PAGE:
Why do parents bring children to the emergency department for nonurgent conditions? A qualitative study

Ambul Pediatr. 2008 Nov-Dec;8(6):360-7. doi: 10.1016/j.ambp.2008.07.001. Epub 2008 Oct 5.


Objective: Nonurgent conditions account for 58% to 82% of pediatric emergency department (ED) visits, but only 1 preliminary qualitative study has examined reasons why parents bring children to the ED for nonurgent care. The aim of this study was to identify parents' reasons for choosing the ED over their primary care provider (PCP) for nonurgent pediatric care.

Methods: Audiotaped ethnographic interviews in English and Spanish were conducted of parents of children presenting for nonurgent care on weekdays from 8 AM to 4 PM at a children's hospital ED over a 4-week period.

Results: For the 31 families interviewed, the mean parental age was 28 years, and mean child age, 3 years. Reasons cited by caregivers for choosing the ED over their child's PCP were long appointment waits, dissatisfaction with the PCP, communication problems (accents and unhelpful staff at PCP), health care provider referral, efficiency, ED resources, convenience, quality of care, and ED expertise with children. Some parents said they would like education on the urgency of pediatric problems.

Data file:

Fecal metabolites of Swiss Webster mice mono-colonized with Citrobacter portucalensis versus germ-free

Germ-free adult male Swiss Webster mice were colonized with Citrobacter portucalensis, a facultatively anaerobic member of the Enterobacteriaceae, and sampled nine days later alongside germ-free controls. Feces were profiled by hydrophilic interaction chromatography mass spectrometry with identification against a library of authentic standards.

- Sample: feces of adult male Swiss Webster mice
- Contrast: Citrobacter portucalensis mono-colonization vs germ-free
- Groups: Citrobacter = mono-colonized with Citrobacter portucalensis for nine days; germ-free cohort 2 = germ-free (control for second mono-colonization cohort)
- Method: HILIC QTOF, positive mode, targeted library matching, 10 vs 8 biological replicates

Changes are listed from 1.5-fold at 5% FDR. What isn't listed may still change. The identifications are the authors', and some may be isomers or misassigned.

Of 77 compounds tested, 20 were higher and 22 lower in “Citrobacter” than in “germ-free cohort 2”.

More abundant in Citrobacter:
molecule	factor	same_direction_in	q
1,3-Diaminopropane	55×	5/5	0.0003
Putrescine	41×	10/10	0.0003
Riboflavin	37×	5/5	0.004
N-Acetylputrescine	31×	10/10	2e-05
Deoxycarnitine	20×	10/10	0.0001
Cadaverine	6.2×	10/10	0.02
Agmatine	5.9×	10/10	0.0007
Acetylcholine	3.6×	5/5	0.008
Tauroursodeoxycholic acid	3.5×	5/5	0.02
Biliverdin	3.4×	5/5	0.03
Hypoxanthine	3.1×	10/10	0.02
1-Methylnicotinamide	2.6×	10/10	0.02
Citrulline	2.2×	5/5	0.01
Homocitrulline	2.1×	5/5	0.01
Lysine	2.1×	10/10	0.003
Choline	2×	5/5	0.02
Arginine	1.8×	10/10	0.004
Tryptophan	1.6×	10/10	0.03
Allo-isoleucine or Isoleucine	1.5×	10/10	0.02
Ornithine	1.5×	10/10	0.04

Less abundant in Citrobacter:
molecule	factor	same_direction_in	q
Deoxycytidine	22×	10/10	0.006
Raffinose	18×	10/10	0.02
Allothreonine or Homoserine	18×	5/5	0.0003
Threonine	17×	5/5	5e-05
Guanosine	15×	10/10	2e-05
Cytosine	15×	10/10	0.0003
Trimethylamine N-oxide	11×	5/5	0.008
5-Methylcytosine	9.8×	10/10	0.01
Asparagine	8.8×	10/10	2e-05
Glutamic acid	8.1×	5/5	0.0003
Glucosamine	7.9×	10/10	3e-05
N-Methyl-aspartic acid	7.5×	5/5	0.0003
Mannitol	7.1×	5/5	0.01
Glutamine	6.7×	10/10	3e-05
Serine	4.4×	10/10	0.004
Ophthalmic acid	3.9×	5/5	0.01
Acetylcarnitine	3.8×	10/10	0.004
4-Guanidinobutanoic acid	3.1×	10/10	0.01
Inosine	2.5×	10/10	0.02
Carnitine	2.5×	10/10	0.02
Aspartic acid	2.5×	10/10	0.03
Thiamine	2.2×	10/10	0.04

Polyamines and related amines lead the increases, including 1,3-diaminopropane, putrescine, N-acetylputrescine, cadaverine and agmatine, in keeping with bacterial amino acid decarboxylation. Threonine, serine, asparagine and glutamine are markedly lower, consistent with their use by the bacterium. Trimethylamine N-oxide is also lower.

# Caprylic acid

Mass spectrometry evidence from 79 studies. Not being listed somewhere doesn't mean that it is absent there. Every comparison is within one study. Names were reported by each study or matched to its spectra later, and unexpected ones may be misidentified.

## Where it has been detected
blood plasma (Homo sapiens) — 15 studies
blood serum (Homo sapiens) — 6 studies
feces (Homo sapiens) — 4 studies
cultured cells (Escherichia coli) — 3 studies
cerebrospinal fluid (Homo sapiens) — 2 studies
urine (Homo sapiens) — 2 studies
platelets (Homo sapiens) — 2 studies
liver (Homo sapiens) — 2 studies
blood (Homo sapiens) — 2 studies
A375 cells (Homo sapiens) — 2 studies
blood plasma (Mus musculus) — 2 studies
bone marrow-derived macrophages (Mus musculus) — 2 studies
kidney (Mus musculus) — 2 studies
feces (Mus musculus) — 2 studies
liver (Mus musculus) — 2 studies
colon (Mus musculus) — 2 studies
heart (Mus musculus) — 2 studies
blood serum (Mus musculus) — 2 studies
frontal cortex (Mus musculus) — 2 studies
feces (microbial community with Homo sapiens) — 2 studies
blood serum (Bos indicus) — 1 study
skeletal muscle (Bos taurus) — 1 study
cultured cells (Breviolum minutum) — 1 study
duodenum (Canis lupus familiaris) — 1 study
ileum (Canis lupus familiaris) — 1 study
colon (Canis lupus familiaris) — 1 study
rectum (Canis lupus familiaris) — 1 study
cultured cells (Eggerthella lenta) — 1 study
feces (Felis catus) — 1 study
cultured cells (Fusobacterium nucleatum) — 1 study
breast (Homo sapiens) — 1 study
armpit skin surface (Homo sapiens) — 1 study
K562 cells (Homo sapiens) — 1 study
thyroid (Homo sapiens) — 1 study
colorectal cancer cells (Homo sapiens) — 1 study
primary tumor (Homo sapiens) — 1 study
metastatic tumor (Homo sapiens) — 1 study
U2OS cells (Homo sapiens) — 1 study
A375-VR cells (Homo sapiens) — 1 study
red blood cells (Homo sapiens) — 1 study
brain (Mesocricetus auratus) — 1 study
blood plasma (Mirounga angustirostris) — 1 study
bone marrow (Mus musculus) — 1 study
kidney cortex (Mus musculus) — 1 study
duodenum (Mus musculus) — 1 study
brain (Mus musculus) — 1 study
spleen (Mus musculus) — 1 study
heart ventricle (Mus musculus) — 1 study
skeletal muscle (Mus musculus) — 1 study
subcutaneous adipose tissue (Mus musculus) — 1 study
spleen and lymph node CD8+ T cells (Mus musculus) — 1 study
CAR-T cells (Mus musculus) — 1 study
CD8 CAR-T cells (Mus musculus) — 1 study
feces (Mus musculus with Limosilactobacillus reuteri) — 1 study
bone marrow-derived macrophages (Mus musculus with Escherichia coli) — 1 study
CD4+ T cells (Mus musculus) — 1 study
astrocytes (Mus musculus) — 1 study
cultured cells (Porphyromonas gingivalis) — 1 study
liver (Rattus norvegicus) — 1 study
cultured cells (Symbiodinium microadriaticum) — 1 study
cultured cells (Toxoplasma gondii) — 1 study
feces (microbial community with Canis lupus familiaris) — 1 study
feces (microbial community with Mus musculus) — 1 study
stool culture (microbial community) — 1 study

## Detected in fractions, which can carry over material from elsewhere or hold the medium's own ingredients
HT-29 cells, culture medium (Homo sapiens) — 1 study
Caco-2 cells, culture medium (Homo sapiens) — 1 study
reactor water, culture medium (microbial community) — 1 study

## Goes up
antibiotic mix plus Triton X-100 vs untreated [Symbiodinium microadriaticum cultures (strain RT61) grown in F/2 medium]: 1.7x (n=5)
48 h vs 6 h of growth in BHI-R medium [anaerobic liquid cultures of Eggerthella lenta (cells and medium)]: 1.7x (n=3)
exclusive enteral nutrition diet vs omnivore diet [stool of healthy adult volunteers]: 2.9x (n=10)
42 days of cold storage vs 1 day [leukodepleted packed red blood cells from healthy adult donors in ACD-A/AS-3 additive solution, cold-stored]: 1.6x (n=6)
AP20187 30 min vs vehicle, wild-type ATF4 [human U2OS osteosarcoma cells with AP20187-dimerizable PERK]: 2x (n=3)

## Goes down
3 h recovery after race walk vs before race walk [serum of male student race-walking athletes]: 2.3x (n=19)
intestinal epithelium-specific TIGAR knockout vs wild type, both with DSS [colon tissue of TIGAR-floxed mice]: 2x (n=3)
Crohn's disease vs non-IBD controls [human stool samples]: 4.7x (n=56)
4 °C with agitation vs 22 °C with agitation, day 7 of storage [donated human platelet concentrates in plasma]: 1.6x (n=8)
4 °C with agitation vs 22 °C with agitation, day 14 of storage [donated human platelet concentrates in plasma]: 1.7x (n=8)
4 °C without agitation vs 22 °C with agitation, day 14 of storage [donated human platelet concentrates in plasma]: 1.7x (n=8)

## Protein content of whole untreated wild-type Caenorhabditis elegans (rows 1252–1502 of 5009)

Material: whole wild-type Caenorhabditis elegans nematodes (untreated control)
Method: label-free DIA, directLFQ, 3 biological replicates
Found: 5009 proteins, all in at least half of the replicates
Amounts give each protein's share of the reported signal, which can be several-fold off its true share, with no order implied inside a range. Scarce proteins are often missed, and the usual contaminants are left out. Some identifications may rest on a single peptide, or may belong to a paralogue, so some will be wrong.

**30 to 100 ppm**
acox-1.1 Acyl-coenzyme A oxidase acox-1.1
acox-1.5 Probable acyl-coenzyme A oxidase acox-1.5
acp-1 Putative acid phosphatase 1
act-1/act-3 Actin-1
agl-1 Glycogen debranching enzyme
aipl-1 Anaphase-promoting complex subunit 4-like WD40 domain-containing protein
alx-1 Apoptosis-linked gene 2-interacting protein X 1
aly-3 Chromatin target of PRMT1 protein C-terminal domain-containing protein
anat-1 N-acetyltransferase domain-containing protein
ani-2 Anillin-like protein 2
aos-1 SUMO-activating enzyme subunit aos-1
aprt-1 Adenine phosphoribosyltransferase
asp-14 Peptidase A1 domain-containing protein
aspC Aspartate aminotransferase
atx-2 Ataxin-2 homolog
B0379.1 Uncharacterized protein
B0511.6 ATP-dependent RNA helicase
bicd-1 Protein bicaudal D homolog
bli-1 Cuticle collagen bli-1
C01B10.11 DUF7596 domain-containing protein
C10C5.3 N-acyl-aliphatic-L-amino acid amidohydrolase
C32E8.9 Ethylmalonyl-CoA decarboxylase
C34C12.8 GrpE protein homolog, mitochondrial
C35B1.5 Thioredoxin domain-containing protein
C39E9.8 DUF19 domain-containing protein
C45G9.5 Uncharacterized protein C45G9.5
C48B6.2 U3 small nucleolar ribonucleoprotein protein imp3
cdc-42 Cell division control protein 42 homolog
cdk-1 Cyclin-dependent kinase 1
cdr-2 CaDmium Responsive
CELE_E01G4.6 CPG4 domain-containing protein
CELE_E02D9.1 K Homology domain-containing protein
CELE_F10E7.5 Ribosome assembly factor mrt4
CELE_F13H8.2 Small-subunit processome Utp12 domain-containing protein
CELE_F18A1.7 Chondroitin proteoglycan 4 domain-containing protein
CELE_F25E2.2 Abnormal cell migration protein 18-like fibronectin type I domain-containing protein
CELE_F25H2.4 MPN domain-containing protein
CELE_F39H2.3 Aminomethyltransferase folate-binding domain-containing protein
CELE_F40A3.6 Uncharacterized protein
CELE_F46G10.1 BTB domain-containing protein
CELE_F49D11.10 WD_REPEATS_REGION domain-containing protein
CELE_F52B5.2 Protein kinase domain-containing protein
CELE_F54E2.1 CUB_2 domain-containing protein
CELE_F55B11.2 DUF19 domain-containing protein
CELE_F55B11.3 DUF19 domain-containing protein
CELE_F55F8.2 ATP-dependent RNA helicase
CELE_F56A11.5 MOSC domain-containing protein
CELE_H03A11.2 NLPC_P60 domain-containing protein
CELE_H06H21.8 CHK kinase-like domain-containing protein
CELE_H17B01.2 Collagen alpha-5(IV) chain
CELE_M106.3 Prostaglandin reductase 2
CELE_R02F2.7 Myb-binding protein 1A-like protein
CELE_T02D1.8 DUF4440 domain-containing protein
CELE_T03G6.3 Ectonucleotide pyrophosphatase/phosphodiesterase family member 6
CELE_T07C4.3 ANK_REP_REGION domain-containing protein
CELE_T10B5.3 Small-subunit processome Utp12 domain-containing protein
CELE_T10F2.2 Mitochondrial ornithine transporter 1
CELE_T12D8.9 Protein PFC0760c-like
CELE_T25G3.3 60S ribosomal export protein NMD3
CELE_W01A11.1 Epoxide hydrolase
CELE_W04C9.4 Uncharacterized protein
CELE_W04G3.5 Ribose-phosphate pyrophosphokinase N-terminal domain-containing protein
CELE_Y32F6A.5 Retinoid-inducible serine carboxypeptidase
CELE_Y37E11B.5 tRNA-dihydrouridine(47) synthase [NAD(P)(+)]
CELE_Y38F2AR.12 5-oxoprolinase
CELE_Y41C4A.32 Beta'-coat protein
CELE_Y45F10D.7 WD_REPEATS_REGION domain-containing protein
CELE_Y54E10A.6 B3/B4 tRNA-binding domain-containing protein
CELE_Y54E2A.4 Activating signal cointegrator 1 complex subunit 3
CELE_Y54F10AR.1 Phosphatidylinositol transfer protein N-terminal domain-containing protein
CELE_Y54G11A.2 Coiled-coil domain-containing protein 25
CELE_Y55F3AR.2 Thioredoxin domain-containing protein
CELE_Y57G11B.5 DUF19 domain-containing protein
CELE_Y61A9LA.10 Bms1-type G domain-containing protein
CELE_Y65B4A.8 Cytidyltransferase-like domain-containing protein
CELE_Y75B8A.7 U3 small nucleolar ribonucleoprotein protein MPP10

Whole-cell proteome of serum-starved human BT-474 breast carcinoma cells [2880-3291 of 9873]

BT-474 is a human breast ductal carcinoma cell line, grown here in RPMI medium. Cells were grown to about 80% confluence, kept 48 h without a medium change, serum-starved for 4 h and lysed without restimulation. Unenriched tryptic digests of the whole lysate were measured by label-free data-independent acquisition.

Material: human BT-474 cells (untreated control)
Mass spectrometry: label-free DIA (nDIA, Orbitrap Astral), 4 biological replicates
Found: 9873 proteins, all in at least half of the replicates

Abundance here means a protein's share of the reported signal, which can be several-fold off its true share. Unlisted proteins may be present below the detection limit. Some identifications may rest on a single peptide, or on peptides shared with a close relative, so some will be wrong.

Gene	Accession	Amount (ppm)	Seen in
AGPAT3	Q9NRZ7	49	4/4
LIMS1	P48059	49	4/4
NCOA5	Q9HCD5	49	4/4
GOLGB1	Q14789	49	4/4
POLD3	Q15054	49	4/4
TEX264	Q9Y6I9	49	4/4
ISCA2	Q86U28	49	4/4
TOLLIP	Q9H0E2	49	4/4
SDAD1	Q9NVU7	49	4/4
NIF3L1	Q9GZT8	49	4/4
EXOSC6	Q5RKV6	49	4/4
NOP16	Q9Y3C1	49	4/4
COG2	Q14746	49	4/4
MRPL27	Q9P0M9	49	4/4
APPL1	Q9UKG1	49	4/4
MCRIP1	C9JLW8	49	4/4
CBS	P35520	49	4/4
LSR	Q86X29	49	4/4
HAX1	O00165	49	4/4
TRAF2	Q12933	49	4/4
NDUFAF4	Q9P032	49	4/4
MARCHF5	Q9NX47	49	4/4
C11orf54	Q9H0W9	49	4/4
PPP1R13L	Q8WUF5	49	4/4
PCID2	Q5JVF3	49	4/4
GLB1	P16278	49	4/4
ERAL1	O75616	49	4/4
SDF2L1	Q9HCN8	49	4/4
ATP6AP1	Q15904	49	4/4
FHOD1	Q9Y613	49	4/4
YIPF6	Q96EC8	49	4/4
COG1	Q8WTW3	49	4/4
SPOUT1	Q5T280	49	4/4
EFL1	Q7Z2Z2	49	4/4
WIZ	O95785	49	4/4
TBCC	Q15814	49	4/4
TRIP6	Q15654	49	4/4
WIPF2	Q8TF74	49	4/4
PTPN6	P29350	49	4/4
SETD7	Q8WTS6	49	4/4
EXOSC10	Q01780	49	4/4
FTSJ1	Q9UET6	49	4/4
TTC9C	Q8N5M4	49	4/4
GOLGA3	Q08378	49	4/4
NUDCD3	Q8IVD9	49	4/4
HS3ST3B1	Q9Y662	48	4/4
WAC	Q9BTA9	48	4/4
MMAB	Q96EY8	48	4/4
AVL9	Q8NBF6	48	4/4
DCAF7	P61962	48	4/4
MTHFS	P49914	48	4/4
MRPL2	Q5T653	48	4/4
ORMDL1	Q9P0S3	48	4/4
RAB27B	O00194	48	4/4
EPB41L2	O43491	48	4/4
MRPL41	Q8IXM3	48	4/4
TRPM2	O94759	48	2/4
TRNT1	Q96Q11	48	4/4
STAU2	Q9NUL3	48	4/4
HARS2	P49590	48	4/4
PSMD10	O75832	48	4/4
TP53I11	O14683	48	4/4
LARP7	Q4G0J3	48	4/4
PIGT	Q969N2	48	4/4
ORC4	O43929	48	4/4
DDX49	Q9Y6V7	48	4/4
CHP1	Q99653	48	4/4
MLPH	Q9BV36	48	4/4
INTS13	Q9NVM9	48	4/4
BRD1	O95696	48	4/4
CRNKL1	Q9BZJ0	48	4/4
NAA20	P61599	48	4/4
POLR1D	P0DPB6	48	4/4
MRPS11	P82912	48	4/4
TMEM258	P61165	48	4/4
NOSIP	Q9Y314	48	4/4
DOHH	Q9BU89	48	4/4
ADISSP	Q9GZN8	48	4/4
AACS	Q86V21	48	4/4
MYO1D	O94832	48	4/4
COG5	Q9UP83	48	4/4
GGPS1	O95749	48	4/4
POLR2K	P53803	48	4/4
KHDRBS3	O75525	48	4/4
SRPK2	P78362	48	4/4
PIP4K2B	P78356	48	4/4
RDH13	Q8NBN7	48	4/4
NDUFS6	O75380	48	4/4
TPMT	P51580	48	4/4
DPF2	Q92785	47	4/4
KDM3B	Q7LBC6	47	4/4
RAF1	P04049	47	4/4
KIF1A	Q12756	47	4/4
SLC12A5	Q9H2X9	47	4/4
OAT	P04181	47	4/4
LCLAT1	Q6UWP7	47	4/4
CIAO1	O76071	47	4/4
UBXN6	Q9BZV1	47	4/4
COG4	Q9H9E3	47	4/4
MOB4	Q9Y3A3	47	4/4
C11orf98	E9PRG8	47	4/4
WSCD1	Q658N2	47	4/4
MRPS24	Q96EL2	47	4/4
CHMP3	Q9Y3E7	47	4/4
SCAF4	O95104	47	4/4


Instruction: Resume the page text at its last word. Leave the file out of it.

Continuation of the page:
Conclusions: Parents bring their children to the ED for nonurgent care because of problems with their PCP, PCP referral, and perceived advantages to ED care. Although parents report that education on the urgency of pediatric conditions would be helpful, substantial reduction of pediatric nonurgent ED use may require improvements in families' PCP office access, efficiency, experiences, and appointment scheduling.

Publication types

  • Research Support, N.I.H., Extramural
  • Research Support, Non-U.S. Gov't

MeSH terms

  • Adolescent
  • Adult
  • Anthropology, Cultural
  • Child
  • Child, Preschool
  • Emergency Service, Hospital / statistics & numerical data*
  • Female
  • Health Services Misuse* / statistics & numerical data
  • Hospitals, Pediatric
  • Humans
  • Infant
  • Interviews as Topic
  • Male
  • Middle Aged
  • Parents / psychology*
  • Patient Satisfaction*
  • Physician-Patient Relations*
  • Primary Health Care / statistics & numerical data
  • Referral and Consultation
  • Wisconsin
  • Young Adult